Give stars or smileys on their books. Tell them that they will get an eraser or pencil once they accumulate say 15 or 20 such stars/smileys. Or make them pick up their gift from such a goody bag or treasure box (containing such simple gifts) after the targeted collection. Thus try to make everything wonderment for them.

Talk to them about their favourite idols- be it actors/ actresses / cricketers – tell them how much hard they have worked to reach the level where they are today and earn the respect, fanfare and wealth that they have today. Show them negative as well as positive – like good restaurants and smaller eateries, good schools and the municipal ones – show them the dreams, goals and tell them that they can realize those if they work hard. Show them the steps that need to be followed to achieve that goal. Make them even speak to the local worker who has struggled hard in his life and managed to earn a decent living today through sheer hard work.

She also insisted upon the following important points:

---Reading sessions/habits

---Good games like as described above and others like Volume Control and even Tongue Twisters (go google to get some cool tongue twisters for children in all languages)

---Newspaper cuttings: Volunteers can cut the relevant ones and bring it to the class, explaining them to the children or even making them read and understand

----Advertisements and Slogans: Again coming back to Dramatics, she underlined the importance of action oriented teaching and learning methods rather than the conventional chalk and talk ones.

Kartha Madam shared one of the good practices followed in our morning batch -- making our children save their money in a piggy bank, a brainchild of our volunteer Patel madam. To our surprise, some of or children had managed to save about Rs.70-80 till now with their contribution as humble as Re.1/- and had even purchased some stuff with this money. “Bahut acchha lagta hai madam. Apne paise se kharidaa hai”, they say proudly. LEAD will soon get the piggy banks for all its children to inculcate this saving habit in everyone.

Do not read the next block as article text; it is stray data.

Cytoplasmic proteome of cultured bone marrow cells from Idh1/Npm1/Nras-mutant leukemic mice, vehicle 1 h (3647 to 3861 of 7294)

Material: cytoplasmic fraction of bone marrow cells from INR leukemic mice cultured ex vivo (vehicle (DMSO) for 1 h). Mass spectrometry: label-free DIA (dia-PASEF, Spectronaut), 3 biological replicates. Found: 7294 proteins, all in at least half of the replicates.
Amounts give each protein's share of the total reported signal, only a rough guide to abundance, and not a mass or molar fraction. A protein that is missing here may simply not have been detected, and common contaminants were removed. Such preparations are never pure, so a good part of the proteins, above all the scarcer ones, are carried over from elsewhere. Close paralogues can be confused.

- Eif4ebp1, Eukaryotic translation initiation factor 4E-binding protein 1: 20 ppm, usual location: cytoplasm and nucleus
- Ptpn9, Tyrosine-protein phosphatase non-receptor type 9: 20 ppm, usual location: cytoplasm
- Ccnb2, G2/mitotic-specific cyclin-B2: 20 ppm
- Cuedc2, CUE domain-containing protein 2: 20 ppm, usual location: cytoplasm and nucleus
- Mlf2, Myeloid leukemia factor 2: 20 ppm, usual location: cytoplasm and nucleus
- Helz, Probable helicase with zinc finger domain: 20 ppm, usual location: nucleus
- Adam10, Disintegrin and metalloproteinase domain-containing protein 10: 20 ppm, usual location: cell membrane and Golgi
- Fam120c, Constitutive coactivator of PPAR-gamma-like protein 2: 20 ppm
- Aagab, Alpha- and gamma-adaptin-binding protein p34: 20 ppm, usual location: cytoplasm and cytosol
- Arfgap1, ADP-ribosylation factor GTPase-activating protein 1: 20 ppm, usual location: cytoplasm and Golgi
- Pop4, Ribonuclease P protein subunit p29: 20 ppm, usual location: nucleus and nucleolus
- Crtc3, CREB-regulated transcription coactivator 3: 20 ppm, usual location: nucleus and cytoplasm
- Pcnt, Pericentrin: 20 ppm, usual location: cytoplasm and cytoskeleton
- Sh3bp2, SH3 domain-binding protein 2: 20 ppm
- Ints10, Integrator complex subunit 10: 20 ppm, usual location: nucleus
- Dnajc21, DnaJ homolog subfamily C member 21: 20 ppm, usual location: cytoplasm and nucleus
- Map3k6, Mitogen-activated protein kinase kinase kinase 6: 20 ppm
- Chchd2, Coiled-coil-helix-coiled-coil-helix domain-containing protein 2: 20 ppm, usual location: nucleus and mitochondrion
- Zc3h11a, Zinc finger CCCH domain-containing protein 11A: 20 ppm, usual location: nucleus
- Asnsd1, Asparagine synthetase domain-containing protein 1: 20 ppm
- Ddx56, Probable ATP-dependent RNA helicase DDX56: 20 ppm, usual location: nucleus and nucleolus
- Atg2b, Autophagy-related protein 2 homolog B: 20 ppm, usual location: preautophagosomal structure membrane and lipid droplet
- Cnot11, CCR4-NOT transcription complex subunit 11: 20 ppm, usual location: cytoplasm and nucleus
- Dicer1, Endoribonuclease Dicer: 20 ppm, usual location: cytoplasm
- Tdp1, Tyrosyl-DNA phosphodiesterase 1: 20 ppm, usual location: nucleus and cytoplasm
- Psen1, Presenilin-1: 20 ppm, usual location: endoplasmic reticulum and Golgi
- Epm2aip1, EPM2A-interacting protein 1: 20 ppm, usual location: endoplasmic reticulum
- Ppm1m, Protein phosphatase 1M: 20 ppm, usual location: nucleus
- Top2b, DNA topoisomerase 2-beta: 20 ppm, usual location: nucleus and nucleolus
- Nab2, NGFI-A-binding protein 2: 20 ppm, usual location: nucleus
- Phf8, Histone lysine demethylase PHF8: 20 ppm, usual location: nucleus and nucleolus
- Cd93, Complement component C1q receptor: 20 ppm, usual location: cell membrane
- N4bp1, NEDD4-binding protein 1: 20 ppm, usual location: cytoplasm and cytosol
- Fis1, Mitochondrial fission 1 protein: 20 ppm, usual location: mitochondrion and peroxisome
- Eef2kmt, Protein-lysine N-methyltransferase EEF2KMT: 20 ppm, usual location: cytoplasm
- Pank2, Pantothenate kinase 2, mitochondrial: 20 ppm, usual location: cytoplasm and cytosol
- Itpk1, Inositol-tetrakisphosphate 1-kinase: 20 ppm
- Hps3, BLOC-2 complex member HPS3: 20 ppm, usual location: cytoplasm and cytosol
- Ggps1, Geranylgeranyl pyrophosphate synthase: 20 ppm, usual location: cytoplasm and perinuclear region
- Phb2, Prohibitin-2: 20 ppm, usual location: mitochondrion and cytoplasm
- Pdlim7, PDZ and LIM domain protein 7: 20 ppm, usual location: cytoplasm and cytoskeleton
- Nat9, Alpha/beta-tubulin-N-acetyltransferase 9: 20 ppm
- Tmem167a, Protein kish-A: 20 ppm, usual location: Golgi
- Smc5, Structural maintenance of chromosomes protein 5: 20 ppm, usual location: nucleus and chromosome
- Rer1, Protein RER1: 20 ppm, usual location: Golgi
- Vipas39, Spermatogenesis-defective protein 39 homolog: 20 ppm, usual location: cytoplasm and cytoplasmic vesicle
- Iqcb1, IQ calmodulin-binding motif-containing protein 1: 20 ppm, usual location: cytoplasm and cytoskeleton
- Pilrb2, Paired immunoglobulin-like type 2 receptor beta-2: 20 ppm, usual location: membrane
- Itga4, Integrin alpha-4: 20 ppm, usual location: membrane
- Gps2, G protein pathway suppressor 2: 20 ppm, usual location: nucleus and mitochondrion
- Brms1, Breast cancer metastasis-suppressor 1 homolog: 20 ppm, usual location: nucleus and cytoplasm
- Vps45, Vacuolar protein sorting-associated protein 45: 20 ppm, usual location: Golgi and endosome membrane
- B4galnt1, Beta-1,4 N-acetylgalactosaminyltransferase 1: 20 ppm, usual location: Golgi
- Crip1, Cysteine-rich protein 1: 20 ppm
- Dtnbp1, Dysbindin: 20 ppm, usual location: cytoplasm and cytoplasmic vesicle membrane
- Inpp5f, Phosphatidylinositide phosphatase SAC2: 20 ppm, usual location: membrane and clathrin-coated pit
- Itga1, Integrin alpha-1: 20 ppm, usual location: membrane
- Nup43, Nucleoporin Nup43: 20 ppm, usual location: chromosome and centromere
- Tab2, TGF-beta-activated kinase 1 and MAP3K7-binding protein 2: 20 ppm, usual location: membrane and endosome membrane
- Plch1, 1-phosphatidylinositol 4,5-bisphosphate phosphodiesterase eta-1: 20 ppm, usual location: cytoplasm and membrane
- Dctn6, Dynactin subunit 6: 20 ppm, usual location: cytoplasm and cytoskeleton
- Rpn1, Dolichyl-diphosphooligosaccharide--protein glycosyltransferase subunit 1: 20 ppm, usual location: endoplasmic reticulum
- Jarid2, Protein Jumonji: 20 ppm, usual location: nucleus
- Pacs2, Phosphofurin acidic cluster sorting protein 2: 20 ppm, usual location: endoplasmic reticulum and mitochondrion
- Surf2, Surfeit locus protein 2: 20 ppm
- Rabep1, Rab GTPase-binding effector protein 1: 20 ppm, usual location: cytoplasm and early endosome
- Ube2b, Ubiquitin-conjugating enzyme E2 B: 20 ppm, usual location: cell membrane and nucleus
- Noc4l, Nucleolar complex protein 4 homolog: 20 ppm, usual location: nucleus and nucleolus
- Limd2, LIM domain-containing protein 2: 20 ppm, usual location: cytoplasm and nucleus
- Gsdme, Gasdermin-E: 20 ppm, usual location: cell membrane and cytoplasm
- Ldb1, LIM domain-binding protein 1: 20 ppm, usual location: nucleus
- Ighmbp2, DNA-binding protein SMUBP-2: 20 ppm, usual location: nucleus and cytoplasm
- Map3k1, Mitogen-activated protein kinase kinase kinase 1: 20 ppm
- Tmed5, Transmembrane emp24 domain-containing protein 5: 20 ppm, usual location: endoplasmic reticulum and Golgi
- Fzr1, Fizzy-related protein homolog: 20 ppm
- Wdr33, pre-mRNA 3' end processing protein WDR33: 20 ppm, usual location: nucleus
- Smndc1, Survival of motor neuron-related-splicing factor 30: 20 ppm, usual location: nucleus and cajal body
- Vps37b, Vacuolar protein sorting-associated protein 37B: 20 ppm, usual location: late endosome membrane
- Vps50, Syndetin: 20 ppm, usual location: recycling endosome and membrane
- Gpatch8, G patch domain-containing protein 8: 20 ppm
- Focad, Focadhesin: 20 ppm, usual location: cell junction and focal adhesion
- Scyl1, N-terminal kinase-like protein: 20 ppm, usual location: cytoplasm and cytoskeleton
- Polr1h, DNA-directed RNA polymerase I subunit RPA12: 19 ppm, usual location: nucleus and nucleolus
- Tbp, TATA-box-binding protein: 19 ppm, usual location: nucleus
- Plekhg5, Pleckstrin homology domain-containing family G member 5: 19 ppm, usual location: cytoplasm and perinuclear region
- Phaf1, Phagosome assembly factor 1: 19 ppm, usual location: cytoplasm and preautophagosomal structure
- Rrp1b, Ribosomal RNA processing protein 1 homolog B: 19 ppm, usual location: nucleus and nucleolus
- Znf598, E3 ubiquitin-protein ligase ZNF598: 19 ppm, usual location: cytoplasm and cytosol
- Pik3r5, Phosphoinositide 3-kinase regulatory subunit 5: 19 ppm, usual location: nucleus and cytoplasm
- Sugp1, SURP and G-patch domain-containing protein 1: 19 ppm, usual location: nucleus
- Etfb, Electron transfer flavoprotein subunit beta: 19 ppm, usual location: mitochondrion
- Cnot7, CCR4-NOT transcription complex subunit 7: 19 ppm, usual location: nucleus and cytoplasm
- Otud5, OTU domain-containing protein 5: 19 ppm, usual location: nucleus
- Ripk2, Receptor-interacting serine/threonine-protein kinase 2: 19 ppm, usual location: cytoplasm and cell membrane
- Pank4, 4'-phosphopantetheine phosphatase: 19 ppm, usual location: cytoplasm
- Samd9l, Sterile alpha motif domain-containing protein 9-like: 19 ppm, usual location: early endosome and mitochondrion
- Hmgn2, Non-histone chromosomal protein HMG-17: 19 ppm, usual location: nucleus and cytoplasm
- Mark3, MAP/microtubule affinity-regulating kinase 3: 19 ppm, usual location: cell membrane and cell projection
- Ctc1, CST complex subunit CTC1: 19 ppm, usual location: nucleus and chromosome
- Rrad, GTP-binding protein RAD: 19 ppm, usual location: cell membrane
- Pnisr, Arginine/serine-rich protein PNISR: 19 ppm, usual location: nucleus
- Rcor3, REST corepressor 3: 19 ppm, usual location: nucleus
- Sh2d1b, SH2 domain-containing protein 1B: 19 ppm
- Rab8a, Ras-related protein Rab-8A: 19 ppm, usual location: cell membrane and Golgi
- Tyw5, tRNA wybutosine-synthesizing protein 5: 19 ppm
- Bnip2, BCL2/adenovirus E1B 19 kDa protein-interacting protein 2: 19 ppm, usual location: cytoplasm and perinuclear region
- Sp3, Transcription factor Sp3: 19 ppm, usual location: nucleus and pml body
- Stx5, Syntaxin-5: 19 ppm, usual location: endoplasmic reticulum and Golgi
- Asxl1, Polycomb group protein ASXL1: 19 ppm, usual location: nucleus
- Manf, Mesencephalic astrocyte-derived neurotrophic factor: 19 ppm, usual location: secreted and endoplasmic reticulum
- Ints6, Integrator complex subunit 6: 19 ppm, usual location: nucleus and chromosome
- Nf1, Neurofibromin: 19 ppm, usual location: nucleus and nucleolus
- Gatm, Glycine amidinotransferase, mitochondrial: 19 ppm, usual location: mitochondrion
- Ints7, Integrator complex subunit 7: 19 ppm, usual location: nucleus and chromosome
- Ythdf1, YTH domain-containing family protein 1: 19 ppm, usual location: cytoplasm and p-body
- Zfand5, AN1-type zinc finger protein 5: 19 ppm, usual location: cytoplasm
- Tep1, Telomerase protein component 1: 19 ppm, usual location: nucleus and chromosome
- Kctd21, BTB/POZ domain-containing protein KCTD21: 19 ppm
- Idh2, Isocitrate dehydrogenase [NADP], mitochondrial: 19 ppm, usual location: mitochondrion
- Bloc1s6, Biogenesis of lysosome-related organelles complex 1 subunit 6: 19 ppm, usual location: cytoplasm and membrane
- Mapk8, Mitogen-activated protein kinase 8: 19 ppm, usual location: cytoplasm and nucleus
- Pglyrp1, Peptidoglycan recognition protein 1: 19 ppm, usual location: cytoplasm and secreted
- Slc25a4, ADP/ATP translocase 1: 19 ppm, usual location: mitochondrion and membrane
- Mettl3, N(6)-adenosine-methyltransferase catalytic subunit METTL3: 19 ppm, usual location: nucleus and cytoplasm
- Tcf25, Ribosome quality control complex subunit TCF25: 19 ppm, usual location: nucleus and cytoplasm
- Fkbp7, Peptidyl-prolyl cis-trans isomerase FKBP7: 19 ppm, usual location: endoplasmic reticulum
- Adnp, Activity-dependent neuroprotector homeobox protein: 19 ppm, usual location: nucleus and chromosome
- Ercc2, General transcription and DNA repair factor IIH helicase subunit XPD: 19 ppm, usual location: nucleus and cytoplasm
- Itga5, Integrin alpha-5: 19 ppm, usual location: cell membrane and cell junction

Arun raised the problem that not all children will accept the fun way of learning. Especially some of our elder ones may find it too childish. Ameetha clarified that we need to plan and roll out the age appropriate fun techniques.

Ameetha humbly ended the discussion saying that she was a Drama teacher in one of the schools earlier and they used to have a specific theme every month. She has some excellent books on Games on various categories and ‘I’ poems and will be soon sharing them with us.

All the volunteers expressed their gratifying thanks to Ameetha for sharing her experiences and tips/techniques with them. Having dawned upon with this precious wisdom and knowledge, its time for all the volunteers to now gear up and ‘Incessantly IMPLEMENT’ these suggestions in our daily sessions.

Thanks & Regards

Rupesh S Gesota

1 comment:

  1. This a wonderful article full of insights and practical tips as to how these chidren can be handled...